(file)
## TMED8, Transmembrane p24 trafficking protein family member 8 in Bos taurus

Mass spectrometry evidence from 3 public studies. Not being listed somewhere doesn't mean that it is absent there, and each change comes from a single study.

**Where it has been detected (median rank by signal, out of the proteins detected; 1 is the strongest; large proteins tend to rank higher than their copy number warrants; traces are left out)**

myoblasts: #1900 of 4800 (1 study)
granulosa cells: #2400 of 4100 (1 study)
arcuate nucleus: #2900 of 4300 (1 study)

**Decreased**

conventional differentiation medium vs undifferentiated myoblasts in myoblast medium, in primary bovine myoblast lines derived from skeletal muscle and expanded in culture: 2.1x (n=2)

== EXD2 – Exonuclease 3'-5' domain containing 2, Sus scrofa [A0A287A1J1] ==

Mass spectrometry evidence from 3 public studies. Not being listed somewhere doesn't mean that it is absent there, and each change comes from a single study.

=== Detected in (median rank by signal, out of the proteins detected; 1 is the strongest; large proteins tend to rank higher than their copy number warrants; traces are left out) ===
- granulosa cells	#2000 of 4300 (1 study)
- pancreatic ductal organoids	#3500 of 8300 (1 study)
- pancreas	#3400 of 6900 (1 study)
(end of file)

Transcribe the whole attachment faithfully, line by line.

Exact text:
## TMED8, Transmembrane p24 trafficking protein family member 8 in Bos taurus

Mass spectrometry evidence from 3 public studies. Not being listed somewhere doesn't mean that it is absent there, and each change comes from a single study.

**Where it has been detected (median rank by signal, out of the proteins detected; 1 is the strongest; large proteins tend to rank higher than their copy number warrants; traces are left out)**

myoblasts: #1900 of 4800 (1 study)
granulosa cells: #2400 of 4100 (1 study)
arcuate nucleus: #2900 of 4300 (1 study)

**Decreased**

conventional differentiation medium vs undifferentiated myoblasts in myoblast medium, in primary bovine myoblast lines derived from skeletal muscle and expanded in culture: 2.1x (n=2)

== EXD2 – Exonuclease 3'-5' domain containing 2, Sus scrofa [A0A287A1J1] ==

Mass spectrometry evidence from 3 public studies. Not being listed somewhere doesn't mean that it is absent there, and each change comes from a single study.

=== Detected in (median rank by signal, out of the proteins detected; 1 is the strongest; large proteins tend to rank higher than their copy number warrants; traces are left out) ===
- granulosa cells	#2000 of 4300 (1 study)
- pancreatic ductal organoids	#3500 of 8300 (1 study)
- pancreas	#3400 of 6900 (1 study)